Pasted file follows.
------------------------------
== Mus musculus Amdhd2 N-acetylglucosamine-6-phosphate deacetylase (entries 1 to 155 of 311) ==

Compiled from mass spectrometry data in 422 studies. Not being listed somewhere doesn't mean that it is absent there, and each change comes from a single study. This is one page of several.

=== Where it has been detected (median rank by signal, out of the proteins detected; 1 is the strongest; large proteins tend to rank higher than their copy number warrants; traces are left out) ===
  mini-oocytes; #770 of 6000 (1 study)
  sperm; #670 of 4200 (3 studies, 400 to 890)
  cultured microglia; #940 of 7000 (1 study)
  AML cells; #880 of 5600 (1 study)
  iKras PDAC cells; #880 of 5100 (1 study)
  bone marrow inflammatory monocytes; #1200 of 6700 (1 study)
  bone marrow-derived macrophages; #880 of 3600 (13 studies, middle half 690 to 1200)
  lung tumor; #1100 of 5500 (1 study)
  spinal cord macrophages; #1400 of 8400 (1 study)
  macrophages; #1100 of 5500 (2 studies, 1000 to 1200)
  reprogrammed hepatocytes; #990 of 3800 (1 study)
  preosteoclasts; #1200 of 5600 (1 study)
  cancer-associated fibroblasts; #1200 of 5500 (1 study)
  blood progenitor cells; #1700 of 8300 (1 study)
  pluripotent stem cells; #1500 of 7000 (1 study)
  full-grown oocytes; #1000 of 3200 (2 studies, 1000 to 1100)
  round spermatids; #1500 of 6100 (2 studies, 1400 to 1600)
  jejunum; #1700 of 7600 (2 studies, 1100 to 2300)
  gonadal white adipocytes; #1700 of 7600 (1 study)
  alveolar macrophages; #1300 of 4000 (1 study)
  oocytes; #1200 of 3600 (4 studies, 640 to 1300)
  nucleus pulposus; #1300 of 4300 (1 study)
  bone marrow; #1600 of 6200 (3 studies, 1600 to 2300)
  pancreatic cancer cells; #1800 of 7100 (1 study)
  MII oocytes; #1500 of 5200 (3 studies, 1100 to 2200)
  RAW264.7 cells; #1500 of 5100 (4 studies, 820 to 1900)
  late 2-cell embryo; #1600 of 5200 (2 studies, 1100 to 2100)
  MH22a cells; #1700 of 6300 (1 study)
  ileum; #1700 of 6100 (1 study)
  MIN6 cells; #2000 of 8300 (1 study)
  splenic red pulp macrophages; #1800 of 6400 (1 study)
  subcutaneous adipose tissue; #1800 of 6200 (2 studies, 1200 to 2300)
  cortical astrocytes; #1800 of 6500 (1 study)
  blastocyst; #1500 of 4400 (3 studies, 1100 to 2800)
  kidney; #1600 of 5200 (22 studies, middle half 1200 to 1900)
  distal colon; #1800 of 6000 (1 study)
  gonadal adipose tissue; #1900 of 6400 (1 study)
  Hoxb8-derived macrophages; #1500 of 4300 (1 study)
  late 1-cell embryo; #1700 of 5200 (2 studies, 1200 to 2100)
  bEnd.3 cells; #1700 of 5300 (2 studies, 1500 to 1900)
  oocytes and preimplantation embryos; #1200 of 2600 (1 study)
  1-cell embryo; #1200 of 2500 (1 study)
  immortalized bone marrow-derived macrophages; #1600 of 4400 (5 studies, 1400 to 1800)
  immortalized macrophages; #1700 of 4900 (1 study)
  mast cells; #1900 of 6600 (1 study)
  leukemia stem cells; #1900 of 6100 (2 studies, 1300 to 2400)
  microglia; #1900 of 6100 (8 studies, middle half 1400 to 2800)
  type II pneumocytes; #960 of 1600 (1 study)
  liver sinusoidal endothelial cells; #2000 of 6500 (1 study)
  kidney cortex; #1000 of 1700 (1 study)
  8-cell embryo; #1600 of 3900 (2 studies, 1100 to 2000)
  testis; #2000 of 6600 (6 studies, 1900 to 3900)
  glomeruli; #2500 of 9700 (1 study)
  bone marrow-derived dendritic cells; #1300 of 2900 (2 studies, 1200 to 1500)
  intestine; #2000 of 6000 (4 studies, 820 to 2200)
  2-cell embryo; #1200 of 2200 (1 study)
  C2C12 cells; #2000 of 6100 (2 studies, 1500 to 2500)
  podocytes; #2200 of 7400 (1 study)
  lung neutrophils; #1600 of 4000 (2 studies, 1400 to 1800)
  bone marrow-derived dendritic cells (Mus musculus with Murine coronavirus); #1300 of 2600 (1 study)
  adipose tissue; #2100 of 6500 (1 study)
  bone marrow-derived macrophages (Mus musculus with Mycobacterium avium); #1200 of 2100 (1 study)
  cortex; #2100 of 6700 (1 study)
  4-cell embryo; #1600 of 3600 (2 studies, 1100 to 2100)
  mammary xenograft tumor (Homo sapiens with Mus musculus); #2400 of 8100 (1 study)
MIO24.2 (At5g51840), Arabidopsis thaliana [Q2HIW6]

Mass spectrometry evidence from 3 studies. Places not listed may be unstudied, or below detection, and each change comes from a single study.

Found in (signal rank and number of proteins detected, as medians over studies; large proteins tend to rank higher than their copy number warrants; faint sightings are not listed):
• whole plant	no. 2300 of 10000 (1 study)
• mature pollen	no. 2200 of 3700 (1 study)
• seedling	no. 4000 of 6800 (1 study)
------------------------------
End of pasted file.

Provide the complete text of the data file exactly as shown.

== Mus musculus Amdhd2 N-acetylglucosamine-6-phosphate deacetylase (entries 1 to 155 of 311) ==

Compiled from mass spectrometry data in 422 studies. Not being listed somewhere doesn't mean that it is absent there, and each change comes from a single study. This is one page of several.

=== Where it has been detected (median rank by signal, out of the proteins detected; 1 is the strongest; large proteins tend to rank higher than their copy number warrants; traces are left out) ===
  mini-oocytes; #770 of 6000 (1 study)
  sperm; #670 of 4200 (3 studies, 400 to 890)
  cultured microglia; #940 of 7000 (1 study)
  AML cells; #880 of 5600 (1 study)
  iKras PDAC cells; #880 of 5100 (1 study)
  bone marrow inflammatory monocytes; #1200 of 6700 (1 study)
  bone marrow-derived macrophages; #880 of 3600 (13 studies, middle half 690 to 1200)
  lung tumor; #1100 of 5500 (1 study)
  spinal cord macrophages; #1400 of 8400 (1 study)
  macrophages; #1100 of 5500 (2 studies, 1000 to 1200)
  reprogrammed hepatocytes; #990 of 3800 (1 study)
  preosteoclasts; #1200 of 5600 (1 study)
  cancer-associated fibroblasts; #1200 of 5500 (1 study)
  blood progenitor cells; #1700 of 8300 (1 study)
  pluripotent stem cells; #1500 of 7000 (1 study)
  full-grown oocytes; #1000 of 3200 (2 studies, 1000 to 1100)
  round spermatids; #1500 of 6100 (2 studies, 1400 to 1600)
  jejunum; #1700 of 7600 (2 studies, 1100 to 2300)
  gonadal white adipocytes; #1700 of 7600 (1 study)
  alveolar macrophages; #1300 of 4000 (1 study)
  oocytes; #1200 of 3600 (4 studies, 640 to 1300)
  nucleus pulposus; #1300 of 4300 (1 study)
  bone marrow; #1600 of 6200 (3 studies, 1600 to 2300)
  pancreatic cancer cells; #1800 of 7100 (1 study)
  MII oocytes; #1500 of 5200 (3 studies, 1100 to 2200)
  RAW264.7 cells; #1500 of 5100 (4 studies, 820 to 1900)
  late 2-cell embryo; #1600 of 5200 (2 studies, 1100 to 2100)
  MH22a cells; #1700 of 6300 (1 study)
  ileum; #1700 of 6100 (1 study)
  MIN6 cells; #2000 of 8300 (1 study)
  splenic red pulp macrophages; #1800 of 6400 (1 study)
  subcutaneous adipose tissue; #1800 of 6200 (2 studies, 1200 to 2300)
  cortical astrocytes; #1800 of 6500 (1 study)
  blastocyst; #1500 of 4400 (3 studies, 1100 to 2800)
  kidney; #1600 of 5200 (22 studies, middle half 1200 to 1900)
  distal colon; #1800 of 6000 (1 study)
  gonadal adipose tissue; #1900 of 6400 (1 study)
  Hoxb8-derived macrophages; #1500 of 4300 (1 study)
  late 1-cell embryo; #1700 of 5200 (2 studies, 1200 to 2100)
  bEnd.3 cells; #1700 of 5300 (2 studies, 1500 to 1900)
  oocytes and preimplantation embryos; #1200 of 2600 (1 study)
  1-cell embryo; #1200 of 2500 (1 study)
  immortalized bone marrow-derived macrophages; #1600 of 4400 (5 studies, 1400 to 1800)
  immortalized macrophages; #1700 of 4900 (1 study)
  mast cells; #1900 of 6600 (1 study)
  leukemia stem cells; #1900 of 6100 (2 studies, 1300 to 2400)
  microglia; #1900 of 6100 (8 studies, middle half 1400 to 2800)
  type II pneumocytes; #960 of 1600 (1 study)
  liver sinusoidal endothelial cells; #2000 of 6500 (1 study)
  kidney cortex; #1000 of 1700 (1 study)
  8-cell embryo; #1600 of 3900 (2 studies, 1100 to 2000)
  testis; #2000 of 6600 (6 studies, 1900 to 3900)
  glomeruli; #2500 of 9700 (1 study)
  bone marrow-derived dendritic cells; #1300 of 2900 (2 studies, 1200 to 1500)
  intestine; #2000 of 6000 (4 studies, 820 to 2200)
  2-cell embryo; #1200 of 2200 (1 study)
  C2C12 cells; #2000 of 6100 (2 studies, 1500 to 2500)
  podocytes; #2200 of 7400 (1 study)
  lung neutrophils; #1600 of 4000 (2 studies, 1400 to 1800)
  bone marrow-derived dendritic cells (Mus musculus with Murine coronavirus); #1300 of 2600 (1 study)
  adipose tissue; #2100 of 6500 (1 study)
  bone marrow-derived macrophages (Mus musculus with Mycobacterium avium); #1200 of 2100 (1 study)
  cortex; #2100 of 6700 (1 study)
  4-cell embryo; #1600 of 3600 (2 studies, 1100 to 2100)
  mammary xenograft tumor (Homo sapiens with Mus musculus); #2400 of 8100 (1 study)
MIO24.2 (At5g51840), Arabidopsis thaliana [Q2HIW6]

Mass spectrometry evidence from 3 studies. Places not listed may be unstudied, or below detection, and each change comes from a single study.

Found in (signal rank and number of proteins detected, as medians over studies; large proteins tend to rank higher than their copy number warrants; faint sightings are not listed):
• whole plant	no. 2300 of 10000 (1 study)
• mature pollen	no. 2200 of 3700 (1 study)
• seedling	no. 4000 of 6800 (1 study)